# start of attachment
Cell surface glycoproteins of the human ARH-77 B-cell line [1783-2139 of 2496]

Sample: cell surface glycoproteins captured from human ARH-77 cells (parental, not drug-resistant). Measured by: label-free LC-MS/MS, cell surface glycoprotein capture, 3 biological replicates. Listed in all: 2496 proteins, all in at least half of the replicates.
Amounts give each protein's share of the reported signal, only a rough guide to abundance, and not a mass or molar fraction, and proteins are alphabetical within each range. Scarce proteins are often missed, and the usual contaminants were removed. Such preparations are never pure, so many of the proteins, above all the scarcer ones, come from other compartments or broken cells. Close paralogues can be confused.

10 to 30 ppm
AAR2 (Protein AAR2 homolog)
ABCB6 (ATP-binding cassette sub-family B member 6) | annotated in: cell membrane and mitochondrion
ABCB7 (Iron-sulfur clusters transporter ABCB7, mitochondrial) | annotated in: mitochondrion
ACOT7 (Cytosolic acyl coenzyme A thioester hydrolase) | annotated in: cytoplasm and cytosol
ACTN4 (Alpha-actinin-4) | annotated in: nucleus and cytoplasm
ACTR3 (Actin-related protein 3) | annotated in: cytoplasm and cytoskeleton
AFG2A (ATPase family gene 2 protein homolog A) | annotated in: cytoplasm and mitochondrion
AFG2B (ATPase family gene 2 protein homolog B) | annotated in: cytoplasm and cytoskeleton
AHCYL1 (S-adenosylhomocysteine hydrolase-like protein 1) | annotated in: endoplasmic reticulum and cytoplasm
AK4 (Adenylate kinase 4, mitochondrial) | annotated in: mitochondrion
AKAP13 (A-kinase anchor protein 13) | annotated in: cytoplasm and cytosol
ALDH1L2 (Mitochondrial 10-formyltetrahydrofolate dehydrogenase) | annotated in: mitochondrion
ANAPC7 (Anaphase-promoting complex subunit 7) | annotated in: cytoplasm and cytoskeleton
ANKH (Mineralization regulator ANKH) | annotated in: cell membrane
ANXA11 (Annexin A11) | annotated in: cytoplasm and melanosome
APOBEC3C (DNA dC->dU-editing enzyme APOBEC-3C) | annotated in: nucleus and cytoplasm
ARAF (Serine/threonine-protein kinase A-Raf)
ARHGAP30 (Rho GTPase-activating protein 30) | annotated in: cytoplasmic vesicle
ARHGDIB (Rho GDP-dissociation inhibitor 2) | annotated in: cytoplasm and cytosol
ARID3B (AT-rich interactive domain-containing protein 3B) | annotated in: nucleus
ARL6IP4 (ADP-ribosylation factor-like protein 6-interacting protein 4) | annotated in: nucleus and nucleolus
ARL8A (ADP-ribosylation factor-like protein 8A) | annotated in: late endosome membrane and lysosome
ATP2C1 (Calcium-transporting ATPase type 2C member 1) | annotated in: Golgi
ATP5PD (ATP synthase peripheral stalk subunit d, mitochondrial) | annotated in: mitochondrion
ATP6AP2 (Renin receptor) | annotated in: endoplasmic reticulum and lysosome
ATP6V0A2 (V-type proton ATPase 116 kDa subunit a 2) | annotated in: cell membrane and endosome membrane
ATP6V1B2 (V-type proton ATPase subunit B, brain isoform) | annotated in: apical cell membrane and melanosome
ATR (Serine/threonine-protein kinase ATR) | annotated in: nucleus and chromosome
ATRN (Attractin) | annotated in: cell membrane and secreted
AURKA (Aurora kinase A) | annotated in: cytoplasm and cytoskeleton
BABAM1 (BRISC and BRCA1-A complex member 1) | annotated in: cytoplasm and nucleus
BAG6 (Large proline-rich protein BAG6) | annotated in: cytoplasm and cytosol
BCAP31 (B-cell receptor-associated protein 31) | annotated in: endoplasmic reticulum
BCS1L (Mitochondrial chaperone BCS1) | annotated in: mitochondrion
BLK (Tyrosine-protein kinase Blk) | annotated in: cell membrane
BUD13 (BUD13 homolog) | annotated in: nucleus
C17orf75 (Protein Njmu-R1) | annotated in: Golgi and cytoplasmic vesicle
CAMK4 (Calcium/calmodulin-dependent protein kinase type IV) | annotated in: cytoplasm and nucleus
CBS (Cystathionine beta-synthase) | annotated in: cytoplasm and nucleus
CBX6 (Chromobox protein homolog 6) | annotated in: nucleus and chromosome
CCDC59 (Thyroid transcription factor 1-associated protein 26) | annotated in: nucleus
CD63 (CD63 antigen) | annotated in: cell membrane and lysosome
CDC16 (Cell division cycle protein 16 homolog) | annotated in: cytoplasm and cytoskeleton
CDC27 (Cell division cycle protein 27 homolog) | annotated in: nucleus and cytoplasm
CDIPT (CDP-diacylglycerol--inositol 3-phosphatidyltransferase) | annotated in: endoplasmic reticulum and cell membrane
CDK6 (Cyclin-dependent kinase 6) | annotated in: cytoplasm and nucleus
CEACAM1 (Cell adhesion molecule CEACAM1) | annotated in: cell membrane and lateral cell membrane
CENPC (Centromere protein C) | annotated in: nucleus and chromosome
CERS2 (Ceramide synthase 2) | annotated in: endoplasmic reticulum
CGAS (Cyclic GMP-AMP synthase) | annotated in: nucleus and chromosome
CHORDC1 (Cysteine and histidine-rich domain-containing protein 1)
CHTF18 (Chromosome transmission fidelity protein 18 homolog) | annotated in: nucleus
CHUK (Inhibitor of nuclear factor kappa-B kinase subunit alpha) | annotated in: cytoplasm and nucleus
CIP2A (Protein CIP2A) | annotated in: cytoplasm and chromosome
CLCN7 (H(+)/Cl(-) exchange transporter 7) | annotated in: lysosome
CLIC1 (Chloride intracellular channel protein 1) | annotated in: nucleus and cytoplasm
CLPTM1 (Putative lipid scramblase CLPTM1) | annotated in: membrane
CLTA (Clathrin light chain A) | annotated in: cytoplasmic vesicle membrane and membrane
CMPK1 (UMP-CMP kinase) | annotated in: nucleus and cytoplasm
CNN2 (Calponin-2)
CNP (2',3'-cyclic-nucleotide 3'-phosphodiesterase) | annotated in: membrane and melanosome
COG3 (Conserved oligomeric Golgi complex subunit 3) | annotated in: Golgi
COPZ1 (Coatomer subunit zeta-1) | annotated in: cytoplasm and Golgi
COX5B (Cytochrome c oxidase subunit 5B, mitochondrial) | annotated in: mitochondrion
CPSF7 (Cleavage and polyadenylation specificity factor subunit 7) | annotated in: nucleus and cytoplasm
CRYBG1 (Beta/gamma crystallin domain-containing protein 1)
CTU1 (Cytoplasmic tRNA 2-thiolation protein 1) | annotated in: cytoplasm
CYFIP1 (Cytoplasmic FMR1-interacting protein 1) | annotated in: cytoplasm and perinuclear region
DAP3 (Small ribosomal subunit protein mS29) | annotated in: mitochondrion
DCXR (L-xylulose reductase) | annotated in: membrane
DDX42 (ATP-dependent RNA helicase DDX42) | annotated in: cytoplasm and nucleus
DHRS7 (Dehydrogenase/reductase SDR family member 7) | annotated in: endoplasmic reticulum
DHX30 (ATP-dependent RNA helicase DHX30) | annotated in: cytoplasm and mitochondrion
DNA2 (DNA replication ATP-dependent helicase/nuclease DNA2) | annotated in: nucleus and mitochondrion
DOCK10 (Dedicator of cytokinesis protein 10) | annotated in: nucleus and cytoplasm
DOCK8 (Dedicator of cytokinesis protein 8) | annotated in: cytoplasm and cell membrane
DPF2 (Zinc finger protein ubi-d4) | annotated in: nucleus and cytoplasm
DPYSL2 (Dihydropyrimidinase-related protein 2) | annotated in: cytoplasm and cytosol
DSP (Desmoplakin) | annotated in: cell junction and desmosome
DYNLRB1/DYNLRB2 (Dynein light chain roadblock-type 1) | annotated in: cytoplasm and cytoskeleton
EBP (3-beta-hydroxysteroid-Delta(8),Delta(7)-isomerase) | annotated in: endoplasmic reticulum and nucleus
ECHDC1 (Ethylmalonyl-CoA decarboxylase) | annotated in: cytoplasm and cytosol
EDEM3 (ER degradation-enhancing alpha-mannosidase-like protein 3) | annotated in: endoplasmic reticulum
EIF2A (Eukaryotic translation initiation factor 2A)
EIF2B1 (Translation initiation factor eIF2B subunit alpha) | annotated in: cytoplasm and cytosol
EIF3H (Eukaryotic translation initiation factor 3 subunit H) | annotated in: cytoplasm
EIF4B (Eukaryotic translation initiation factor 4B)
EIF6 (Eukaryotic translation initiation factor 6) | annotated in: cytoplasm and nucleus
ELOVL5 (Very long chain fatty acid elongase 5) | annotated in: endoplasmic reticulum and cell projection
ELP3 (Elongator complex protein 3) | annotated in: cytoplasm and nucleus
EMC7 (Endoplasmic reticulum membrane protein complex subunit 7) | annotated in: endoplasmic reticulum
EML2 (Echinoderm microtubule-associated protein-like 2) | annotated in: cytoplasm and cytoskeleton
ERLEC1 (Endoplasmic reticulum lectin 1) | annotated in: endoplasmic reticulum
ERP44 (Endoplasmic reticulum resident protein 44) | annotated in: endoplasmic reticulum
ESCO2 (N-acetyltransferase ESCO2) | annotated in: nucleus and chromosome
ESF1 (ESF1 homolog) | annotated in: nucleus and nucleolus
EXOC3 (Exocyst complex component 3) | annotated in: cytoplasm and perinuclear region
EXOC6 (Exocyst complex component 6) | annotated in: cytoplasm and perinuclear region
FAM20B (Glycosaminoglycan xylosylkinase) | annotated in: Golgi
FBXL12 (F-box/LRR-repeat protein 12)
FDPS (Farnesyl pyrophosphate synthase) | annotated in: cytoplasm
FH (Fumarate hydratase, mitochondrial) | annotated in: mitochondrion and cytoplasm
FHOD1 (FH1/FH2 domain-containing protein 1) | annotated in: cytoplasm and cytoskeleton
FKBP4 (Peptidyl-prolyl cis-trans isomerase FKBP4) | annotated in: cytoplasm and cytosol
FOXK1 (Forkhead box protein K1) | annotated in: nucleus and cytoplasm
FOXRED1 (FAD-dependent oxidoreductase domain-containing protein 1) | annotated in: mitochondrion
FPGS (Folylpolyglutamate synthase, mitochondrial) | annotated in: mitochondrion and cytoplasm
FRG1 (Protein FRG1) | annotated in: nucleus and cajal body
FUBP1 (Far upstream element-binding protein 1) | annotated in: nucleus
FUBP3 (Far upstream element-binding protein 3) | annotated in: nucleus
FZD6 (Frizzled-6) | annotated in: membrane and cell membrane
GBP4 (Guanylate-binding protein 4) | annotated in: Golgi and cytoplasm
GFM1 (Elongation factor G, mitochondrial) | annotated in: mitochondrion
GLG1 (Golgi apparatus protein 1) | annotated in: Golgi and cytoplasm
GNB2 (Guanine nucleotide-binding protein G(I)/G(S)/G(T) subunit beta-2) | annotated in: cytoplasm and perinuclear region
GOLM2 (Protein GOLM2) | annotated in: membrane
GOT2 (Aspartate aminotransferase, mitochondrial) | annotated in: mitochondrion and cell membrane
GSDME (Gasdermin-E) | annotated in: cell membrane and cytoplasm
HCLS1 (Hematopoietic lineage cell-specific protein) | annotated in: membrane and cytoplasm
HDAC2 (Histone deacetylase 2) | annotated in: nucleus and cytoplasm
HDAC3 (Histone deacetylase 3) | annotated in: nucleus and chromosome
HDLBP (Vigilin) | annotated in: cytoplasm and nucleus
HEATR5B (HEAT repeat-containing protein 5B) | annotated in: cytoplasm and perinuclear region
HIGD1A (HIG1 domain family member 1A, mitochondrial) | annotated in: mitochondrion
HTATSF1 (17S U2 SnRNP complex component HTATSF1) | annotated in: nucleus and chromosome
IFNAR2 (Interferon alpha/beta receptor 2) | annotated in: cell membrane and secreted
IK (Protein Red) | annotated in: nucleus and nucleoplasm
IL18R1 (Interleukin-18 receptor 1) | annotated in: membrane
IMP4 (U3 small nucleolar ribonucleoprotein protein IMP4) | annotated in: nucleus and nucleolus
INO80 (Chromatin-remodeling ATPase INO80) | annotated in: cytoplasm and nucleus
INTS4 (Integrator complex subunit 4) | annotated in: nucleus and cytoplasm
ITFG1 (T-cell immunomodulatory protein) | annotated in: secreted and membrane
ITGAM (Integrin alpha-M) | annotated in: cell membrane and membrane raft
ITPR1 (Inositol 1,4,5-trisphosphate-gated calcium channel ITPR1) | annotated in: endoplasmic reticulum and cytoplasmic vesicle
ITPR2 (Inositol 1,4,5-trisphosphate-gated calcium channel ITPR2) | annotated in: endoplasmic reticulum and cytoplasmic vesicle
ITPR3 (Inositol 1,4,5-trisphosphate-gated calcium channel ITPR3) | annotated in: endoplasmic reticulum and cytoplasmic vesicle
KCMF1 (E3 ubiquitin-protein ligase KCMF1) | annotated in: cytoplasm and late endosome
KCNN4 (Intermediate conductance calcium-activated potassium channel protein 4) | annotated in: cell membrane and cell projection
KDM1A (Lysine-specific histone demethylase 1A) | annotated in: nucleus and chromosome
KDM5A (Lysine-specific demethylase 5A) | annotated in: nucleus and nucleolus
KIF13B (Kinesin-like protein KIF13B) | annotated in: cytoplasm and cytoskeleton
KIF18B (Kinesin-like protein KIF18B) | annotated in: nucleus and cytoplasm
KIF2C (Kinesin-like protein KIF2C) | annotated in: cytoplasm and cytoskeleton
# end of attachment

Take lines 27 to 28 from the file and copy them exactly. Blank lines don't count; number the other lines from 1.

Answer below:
ATP2C1 (Calcium-transporting ATPase type 2C member 1) | annotated in: Golgi
ATP5PD (ATP synthase peripheral stalk subunit d, mitochondrial) | annotated in: mitochondrion